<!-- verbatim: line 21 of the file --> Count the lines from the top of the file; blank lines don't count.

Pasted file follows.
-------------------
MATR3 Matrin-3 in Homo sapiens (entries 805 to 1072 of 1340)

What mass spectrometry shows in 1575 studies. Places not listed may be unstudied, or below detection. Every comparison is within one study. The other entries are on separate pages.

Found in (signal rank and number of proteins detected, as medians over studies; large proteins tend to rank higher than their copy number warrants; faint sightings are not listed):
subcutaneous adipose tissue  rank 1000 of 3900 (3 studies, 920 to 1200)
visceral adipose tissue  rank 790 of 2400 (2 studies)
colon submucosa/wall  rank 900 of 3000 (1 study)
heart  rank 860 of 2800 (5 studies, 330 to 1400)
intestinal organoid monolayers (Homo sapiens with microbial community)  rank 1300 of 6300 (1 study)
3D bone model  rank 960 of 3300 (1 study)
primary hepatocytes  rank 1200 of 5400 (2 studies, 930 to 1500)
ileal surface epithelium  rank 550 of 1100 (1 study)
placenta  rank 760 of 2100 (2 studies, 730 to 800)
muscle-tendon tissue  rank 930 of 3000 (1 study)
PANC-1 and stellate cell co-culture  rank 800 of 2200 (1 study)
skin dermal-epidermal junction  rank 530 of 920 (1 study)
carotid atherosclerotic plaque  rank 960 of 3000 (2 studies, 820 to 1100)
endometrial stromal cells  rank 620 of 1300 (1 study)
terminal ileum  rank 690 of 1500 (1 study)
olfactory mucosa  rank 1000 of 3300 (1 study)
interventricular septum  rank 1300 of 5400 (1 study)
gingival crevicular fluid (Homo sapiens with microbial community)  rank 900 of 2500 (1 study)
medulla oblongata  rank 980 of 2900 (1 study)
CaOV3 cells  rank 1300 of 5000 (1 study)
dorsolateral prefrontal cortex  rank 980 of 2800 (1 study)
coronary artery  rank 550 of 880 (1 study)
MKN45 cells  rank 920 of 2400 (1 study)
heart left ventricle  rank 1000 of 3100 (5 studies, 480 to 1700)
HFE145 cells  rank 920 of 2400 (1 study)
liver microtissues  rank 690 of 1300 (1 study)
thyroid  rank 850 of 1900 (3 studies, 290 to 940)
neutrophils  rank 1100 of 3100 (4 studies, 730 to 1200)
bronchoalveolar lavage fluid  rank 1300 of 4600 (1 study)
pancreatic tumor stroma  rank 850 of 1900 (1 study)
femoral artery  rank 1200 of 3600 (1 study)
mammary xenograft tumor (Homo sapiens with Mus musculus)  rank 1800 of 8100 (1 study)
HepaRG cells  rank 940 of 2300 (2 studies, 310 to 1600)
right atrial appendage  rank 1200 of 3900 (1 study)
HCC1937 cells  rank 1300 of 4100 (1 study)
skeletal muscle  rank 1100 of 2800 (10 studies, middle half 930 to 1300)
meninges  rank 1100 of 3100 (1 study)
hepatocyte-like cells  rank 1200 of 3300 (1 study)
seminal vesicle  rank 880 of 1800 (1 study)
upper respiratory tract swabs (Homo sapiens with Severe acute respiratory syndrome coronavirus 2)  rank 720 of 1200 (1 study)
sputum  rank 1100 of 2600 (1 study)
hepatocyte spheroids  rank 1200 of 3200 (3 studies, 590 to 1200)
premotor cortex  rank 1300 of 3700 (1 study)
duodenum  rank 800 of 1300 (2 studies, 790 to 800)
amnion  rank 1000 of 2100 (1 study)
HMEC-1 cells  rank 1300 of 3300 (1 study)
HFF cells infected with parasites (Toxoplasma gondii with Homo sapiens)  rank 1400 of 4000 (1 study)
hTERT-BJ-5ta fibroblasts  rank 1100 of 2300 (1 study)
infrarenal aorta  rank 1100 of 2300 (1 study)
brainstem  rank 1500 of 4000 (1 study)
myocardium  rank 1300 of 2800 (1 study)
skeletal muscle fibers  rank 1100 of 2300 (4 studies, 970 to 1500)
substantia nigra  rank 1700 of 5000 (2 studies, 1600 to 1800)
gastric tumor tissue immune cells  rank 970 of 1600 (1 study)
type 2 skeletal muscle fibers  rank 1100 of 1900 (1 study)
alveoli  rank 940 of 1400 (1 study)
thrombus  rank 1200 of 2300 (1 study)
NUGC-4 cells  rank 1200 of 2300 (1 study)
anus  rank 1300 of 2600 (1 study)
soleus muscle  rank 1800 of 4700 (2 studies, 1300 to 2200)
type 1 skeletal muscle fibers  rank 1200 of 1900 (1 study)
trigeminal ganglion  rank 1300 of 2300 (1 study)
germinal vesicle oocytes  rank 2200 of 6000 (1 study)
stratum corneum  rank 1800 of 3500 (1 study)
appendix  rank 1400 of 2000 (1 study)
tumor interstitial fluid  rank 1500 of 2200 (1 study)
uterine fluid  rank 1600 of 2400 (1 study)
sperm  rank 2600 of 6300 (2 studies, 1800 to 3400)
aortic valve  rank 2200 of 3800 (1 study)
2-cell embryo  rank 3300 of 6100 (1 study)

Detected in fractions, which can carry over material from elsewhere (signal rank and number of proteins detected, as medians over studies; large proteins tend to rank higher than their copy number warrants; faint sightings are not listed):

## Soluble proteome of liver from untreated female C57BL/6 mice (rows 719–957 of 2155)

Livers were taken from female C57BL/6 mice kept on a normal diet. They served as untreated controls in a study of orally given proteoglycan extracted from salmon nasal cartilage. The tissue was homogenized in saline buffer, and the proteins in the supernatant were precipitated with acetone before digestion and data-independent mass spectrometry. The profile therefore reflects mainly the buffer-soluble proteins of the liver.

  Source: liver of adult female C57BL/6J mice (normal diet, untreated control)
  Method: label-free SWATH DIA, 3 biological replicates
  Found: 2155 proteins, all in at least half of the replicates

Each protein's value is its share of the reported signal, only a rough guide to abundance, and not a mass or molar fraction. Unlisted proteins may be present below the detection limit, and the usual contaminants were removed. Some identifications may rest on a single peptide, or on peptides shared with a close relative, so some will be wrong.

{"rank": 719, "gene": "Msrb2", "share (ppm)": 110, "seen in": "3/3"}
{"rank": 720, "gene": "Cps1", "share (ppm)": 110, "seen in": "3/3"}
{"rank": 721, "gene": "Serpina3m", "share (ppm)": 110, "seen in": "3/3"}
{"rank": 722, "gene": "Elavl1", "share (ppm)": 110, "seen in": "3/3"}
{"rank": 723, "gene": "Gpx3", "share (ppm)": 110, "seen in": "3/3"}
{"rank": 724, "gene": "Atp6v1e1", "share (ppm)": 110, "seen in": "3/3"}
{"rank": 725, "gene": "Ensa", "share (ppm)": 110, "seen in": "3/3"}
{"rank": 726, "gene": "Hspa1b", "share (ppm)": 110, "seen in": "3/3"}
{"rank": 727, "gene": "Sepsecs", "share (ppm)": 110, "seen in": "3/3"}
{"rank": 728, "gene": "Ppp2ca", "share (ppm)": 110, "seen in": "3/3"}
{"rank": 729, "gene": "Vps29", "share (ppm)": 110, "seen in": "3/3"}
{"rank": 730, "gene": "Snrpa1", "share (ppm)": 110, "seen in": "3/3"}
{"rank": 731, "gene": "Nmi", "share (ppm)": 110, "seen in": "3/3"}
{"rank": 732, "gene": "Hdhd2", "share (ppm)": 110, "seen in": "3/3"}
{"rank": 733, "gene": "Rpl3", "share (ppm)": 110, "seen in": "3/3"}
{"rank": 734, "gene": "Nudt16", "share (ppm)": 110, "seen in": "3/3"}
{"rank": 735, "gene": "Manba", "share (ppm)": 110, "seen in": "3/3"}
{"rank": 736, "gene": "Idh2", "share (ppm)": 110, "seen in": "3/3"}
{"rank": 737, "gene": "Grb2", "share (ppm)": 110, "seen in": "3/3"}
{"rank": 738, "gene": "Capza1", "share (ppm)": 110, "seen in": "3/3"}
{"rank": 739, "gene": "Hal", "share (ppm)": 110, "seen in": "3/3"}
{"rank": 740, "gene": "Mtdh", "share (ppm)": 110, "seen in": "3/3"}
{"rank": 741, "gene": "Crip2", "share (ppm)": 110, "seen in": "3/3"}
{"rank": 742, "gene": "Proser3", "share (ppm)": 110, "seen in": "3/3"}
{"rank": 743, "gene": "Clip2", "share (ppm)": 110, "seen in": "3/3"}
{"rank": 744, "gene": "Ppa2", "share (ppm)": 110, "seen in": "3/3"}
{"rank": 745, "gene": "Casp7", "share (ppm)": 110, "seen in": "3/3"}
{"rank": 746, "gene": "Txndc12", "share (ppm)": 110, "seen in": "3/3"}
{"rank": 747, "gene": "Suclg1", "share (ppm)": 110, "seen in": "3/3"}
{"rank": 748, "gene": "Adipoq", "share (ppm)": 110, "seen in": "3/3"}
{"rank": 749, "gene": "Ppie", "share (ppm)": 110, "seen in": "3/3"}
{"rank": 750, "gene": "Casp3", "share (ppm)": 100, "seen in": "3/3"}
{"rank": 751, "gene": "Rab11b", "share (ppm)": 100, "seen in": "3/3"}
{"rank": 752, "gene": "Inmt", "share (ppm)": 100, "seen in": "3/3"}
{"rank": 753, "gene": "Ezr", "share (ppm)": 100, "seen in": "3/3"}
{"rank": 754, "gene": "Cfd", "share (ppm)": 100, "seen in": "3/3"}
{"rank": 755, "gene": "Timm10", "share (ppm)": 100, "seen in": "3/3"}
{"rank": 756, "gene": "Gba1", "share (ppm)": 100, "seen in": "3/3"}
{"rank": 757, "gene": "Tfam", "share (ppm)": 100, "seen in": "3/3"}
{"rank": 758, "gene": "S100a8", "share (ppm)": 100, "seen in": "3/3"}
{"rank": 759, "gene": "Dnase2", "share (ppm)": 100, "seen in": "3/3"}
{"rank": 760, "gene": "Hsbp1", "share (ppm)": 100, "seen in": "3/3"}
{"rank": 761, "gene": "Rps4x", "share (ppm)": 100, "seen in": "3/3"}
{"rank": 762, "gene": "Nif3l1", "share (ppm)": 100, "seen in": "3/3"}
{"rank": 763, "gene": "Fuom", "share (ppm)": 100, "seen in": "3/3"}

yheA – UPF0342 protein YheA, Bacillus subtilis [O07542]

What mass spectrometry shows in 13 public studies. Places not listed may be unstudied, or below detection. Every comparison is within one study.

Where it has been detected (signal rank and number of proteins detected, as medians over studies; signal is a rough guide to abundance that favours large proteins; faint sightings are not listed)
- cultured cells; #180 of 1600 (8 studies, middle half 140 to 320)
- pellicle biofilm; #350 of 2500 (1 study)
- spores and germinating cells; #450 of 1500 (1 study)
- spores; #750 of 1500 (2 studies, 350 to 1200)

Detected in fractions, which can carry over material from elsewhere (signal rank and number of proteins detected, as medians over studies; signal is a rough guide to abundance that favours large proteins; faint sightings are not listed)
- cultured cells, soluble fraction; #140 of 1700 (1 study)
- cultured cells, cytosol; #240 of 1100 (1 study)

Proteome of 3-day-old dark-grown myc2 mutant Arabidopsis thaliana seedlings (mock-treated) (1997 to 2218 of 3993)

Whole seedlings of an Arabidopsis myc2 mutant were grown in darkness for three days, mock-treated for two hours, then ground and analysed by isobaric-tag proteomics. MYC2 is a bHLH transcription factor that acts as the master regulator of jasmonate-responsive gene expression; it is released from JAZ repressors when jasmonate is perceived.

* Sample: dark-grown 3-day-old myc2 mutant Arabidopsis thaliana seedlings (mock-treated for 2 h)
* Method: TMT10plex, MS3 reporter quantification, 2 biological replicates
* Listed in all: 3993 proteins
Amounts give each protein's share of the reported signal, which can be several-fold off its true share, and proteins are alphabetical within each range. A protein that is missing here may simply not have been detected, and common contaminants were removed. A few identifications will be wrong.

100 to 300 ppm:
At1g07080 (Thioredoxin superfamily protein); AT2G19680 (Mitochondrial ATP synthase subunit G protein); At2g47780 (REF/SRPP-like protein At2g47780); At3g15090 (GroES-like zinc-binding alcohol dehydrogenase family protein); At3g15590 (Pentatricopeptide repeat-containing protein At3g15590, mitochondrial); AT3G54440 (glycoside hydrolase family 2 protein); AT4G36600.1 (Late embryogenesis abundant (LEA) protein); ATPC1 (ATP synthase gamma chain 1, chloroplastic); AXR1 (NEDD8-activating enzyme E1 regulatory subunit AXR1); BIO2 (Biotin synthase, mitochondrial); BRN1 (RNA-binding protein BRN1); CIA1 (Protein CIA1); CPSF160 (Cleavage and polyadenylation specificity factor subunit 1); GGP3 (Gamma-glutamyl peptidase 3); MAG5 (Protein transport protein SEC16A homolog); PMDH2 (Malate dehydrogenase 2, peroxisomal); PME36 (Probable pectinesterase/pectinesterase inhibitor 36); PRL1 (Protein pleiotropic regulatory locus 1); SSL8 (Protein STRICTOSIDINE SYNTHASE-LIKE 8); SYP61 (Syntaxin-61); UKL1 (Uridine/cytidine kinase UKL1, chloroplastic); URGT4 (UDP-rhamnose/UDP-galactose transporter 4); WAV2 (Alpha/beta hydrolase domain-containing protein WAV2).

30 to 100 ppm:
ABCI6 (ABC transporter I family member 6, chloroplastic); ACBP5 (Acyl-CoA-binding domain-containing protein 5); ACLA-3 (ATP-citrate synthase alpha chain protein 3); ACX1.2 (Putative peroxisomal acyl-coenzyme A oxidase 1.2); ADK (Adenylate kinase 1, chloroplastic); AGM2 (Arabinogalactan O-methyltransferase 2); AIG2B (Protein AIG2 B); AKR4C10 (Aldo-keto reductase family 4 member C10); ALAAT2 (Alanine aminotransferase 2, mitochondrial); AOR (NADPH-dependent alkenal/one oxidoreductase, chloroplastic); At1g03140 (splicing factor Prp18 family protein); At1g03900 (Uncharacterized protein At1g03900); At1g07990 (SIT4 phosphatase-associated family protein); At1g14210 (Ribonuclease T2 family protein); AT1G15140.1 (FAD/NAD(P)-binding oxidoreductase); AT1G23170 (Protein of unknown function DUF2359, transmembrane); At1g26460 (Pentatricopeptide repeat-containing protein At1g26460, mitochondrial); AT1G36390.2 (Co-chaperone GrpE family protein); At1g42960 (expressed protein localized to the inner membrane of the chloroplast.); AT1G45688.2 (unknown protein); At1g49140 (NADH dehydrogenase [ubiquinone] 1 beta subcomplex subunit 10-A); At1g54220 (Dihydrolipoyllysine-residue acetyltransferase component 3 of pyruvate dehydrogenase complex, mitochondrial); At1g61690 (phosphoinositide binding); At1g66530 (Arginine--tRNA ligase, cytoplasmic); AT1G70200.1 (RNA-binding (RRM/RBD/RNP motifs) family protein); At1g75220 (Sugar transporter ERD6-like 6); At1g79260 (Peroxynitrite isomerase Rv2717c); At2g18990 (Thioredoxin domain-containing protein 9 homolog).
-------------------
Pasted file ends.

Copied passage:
gingival crevicular fluid (Homo sapiens with microbial community)  rank 900 of 2500 (1 study)